Thursday 18 April 2024

State Dept.: U.S. Will Veto Palestinian Statehood at United Nations

 State Department Principal Deputy Press Secretary Vedant Patel confirmed Thursday that the U.S. will veto a United Nations (UN) Security Council resolution that would have allowed Palestinians to achieve recognition of statehood.

Earlier in the day, White House national security spokesman John Kirby had dodged a question about whether the U.S. would veto such a resolution, saying merely that the administration believed that negotiations were the only path to statehood.

But Patel made the administration’s veto pledge explicit, adding that there had been disagreement among the members of the UN Security Council about whether the Palestinians met the basic criteria needed for statehood.

He added that under existing U.S. law, funding to the UN would have to be eliminated if the UN were used by the Palestinians to declare a state.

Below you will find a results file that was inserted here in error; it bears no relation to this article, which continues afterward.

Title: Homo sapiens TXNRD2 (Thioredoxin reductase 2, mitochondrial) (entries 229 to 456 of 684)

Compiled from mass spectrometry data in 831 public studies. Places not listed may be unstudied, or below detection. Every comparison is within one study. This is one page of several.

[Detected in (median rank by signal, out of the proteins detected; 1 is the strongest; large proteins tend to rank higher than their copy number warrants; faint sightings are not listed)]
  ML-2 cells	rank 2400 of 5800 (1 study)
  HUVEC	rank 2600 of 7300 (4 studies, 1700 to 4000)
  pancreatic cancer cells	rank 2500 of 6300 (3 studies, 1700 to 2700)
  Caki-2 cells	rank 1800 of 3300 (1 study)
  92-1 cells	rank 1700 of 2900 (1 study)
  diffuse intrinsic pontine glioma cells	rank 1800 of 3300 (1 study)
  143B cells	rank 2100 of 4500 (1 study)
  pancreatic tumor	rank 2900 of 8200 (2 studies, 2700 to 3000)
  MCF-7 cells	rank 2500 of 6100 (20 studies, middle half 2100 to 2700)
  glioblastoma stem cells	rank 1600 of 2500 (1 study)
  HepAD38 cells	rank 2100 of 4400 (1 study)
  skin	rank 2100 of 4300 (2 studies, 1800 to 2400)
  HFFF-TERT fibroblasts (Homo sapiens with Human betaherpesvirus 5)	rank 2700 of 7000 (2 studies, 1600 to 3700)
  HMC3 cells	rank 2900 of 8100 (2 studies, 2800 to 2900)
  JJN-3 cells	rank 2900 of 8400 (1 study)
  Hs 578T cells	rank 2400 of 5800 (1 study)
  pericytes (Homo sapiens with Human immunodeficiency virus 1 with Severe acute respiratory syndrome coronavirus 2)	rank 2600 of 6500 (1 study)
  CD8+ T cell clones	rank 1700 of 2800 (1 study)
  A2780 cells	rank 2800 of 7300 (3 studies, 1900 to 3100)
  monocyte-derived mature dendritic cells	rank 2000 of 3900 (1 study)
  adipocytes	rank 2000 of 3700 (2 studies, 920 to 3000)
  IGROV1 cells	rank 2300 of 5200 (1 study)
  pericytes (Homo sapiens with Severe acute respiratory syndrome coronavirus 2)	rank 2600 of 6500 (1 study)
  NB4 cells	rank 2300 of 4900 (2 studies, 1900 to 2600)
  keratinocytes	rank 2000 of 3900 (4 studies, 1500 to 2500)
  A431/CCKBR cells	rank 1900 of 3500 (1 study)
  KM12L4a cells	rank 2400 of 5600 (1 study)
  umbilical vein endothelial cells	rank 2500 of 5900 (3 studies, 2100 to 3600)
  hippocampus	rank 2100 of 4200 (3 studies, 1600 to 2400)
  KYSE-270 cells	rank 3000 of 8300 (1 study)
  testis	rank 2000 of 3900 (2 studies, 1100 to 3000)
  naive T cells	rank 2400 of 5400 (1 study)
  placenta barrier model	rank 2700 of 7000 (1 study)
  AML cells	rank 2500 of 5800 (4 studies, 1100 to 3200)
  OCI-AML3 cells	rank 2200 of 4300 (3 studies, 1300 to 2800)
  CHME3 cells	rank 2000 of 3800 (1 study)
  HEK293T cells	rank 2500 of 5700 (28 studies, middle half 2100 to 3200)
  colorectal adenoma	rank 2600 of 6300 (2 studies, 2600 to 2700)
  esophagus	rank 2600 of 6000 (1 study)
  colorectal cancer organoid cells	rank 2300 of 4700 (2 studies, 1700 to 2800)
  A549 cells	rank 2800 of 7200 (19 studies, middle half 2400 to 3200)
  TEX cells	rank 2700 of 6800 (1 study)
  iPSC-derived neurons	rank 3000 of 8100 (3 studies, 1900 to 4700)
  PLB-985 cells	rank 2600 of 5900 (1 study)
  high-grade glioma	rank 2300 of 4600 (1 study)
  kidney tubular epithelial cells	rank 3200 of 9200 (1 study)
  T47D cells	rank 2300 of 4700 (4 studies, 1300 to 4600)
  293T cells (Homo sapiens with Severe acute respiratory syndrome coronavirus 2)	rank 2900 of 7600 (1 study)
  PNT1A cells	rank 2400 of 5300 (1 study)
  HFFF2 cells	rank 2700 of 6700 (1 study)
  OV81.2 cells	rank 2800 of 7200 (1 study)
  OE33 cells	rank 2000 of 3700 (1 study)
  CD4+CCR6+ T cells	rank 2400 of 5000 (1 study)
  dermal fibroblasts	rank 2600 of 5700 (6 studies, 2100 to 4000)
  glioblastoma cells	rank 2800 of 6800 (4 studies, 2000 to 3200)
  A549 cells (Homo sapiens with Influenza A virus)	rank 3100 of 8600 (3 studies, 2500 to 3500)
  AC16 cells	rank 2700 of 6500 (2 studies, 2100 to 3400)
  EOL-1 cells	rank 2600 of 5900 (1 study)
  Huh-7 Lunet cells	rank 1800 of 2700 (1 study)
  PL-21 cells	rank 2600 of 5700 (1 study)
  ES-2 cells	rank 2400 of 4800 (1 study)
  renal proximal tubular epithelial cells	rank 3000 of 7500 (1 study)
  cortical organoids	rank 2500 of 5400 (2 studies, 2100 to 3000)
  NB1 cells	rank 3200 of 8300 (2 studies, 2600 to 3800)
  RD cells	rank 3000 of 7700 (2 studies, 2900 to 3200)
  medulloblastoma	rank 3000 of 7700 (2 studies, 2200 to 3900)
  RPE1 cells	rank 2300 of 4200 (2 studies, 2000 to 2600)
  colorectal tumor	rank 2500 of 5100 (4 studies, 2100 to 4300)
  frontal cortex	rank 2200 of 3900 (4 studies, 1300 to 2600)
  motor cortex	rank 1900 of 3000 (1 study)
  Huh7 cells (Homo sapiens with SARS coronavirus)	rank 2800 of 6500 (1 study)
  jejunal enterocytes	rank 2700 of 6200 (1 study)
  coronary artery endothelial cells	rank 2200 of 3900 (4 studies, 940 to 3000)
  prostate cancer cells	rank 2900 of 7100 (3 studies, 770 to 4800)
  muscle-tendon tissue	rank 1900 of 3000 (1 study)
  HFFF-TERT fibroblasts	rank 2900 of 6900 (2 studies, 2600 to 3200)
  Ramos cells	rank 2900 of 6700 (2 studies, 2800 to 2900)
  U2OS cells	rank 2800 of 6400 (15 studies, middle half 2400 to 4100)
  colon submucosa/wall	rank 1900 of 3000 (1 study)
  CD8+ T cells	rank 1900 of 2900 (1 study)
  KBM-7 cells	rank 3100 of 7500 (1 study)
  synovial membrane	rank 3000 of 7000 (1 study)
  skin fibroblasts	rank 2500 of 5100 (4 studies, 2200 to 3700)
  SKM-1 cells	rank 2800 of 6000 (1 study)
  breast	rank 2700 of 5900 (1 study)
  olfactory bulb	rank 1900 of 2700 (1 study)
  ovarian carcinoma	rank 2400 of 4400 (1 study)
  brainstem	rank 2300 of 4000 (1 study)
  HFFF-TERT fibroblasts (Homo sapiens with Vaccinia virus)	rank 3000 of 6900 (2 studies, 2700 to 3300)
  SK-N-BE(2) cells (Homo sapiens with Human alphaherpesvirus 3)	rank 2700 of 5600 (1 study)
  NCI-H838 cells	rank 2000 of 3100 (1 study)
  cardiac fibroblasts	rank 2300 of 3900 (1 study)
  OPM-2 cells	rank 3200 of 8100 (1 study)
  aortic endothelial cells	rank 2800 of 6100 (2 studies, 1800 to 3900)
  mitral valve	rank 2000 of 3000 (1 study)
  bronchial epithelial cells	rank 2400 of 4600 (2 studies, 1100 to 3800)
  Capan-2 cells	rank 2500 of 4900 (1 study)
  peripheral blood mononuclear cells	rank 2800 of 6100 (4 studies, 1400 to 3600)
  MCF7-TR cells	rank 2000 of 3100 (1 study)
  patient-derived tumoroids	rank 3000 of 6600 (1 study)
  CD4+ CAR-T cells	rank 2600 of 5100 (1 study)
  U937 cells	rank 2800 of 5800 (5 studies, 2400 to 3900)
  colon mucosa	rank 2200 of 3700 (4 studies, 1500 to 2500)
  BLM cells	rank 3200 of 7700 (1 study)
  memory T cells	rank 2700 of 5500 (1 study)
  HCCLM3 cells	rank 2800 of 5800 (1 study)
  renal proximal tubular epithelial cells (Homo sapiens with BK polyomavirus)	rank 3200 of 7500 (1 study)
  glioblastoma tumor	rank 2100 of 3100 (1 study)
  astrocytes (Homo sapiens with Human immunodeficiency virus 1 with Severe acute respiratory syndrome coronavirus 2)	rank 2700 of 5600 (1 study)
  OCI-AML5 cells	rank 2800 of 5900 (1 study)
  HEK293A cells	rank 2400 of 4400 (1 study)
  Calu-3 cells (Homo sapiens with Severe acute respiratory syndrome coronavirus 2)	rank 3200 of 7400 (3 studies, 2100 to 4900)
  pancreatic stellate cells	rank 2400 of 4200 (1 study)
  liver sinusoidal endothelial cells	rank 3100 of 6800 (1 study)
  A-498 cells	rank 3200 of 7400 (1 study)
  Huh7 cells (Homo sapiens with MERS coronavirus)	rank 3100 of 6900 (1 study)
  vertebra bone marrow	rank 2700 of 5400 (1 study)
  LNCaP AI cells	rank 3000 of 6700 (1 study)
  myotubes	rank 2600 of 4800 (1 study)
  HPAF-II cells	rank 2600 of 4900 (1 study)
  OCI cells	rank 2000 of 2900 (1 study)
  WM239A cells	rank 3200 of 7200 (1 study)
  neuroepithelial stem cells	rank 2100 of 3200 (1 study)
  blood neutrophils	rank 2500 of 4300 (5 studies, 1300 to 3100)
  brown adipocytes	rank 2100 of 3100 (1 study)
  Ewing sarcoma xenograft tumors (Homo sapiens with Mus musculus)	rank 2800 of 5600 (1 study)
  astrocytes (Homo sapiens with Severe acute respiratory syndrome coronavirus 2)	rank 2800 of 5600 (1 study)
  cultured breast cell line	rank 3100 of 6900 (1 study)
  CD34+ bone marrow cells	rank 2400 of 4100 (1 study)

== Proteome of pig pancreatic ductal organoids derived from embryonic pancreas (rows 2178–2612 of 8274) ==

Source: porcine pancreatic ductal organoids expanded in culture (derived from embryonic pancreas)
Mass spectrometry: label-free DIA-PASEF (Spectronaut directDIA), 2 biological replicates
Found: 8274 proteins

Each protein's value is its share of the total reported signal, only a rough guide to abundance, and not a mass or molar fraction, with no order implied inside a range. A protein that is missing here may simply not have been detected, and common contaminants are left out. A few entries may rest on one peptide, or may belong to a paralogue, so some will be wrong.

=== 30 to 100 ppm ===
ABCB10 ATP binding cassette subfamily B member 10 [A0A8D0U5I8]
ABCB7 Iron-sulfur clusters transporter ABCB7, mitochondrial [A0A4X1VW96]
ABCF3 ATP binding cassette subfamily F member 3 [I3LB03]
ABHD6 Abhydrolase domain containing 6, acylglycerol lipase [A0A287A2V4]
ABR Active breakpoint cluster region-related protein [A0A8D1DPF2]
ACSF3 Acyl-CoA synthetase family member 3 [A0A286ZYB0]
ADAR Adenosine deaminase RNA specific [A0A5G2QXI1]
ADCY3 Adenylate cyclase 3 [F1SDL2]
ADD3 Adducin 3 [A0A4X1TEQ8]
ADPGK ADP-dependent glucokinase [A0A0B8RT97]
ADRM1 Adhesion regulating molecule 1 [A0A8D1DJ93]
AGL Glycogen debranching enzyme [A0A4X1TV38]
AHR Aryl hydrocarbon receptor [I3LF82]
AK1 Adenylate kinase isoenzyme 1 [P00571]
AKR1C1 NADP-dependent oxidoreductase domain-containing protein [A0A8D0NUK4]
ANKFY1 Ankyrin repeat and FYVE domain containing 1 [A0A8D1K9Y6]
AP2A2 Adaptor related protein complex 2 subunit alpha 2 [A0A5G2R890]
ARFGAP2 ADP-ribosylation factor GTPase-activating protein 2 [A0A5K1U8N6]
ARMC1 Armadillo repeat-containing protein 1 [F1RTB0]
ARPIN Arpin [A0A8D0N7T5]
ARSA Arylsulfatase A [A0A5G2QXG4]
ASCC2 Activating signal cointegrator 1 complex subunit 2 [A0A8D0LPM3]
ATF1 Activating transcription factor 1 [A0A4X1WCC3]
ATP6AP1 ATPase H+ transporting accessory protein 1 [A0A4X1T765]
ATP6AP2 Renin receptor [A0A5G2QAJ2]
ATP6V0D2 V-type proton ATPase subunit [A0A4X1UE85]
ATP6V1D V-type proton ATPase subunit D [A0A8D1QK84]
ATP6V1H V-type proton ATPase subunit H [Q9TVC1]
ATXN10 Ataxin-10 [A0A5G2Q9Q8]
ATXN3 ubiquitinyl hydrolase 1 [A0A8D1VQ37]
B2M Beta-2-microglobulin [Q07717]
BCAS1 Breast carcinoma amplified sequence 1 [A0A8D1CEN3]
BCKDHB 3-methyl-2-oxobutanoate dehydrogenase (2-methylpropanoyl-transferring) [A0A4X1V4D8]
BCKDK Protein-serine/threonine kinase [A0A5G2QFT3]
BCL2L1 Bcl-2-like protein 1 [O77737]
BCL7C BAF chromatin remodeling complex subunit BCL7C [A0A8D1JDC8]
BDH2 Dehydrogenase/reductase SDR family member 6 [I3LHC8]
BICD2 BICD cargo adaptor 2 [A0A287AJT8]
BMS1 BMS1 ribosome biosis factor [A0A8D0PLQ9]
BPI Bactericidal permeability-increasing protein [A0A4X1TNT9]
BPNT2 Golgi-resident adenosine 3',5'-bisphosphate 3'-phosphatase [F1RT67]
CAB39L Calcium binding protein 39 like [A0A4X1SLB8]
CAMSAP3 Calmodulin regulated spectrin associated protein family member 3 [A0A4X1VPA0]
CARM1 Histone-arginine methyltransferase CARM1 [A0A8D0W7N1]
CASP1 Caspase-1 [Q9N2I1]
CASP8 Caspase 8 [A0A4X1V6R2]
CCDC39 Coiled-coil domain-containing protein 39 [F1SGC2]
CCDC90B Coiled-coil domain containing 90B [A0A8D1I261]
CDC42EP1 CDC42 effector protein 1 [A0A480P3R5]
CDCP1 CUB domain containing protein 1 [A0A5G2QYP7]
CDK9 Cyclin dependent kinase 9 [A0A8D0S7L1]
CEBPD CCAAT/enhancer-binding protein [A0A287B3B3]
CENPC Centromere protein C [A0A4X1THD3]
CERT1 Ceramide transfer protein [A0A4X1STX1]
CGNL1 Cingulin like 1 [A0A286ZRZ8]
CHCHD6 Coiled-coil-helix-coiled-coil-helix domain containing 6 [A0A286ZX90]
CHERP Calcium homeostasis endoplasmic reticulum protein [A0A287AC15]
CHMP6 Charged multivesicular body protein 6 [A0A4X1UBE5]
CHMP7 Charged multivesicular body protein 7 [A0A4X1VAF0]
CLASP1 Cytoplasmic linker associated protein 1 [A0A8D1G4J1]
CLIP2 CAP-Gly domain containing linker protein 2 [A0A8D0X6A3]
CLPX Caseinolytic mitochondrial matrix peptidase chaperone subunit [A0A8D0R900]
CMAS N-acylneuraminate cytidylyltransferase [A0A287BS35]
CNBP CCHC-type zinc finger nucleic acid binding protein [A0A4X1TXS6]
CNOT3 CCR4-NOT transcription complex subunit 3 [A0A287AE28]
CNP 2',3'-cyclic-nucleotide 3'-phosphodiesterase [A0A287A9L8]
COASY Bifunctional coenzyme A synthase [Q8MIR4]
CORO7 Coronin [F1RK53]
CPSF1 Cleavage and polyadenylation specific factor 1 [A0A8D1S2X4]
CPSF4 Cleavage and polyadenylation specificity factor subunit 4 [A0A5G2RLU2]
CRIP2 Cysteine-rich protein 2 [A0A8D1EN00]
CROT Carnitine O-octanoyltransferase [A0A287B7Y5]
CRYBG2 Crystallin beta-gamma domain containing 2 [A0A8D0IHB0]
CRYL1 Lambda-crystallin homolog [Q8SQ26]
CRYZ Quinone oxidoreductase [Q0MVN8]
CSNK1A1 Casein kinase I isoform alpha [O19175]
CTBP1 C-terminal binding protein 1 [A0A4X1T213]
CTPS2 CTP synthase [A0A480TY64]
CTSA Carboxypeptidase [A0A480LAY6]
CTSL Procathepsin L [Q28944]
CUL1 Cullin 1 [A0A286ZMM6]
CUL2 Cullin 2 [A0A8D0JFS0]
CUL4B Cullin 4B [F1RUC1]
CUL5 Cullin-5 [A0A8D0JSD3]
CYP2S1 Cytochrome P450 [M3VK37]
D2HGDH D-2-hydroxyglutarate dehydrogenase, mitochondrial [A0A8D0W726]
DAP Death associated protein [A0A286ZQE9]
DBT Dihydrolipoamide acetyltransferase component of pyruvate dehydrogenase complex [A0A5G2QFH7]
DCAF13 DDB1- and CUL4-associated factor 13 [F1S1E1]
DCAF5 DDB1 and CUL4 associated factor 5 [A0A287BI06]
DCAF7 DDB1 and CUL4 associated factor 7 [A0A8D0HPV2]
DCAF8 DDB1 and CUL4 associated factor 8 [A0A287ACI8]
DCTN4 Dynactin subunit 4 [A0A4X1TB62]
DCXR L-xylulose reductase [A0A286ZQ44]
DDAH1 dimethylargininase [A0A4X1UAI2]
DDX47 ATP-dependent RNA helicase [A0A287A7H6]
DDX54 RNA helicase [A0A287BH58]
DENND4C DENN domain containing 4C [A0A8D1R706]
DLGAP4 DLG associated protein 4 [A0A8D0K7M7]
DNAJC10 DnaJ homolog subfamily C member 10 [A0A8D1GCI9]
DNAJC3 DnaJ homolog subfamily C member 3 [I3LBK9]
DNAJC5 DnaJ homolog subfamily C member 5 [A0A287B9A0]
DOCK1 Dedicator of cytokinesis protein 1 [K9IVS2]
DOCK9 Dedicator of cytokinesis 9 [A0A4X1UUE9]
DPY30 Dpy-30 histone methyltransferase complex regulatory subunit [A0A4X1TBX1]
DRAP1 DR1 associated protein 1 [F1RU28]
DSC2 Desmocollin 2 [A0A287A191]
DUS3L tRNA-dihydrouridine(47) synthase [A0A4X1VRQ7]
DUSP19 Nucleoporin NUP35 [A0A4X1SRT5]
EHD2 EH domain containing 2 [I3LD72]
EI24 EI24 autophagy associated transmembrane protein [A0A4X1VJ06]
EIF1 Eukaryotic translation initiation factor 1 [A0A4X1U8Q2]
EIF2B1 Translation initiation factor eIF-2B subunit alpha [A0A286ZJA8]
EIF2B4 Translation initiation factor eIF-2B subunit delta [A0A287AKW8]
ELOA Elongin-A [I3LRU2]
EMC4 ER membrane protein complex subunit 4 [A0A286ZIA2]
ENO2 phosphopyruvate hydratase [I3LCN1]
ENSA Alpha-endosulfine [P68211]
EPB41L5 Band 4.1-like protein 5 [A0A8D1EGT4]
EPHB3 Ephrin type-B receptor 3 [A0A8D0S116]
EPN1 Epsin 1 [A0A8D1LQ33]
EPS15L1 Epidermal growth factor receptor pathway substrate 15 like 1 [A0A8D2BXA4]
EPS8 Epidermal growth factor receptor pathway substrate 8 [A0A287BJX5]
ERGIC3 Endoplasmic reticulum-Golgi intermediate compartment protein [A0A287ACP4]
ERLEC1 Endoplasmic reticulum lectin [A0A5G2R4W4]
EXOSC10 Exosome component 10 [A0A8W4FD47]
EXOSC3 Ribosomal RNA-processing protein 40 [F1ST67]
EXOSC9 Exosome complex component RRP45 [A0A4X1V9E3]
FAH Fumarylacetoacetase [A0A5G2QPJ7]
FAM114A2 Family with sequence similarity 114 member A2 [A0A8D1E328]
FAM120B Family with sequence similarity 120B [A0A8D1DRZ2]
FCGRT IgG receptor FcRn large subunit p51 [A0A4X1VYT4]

The Biden administration continues to push for a Palestinian state as part of a broad Middle East peace deal that would include normalized relations between Israel and Saudi Arabia. (Such a deal was near completion, without a Palestinian state, in the weeks before the Hamas terror attack of October 7, 2023.)

Most Israelis approved of a Palestinian state a decade ago, but have moved decisively against the idea, which is now opposed by roughly two-thirds of Israelis. The experience of Hamas terror has changed public opinion dramatically.

The United Nations voted in 1947 to partition the British Mandate of Palestine into a Jewish state and an Arab state. Israel subsequently declared independence, but the Palestinian Arabs rejected partition and opted for war, as did the surrounding Arab states. Since then, the pattern of Palestinian rejection has continued: more Palestinian energy and effort goes into attacking and protesting against Israel than into building institutions necessary to achieve statehood.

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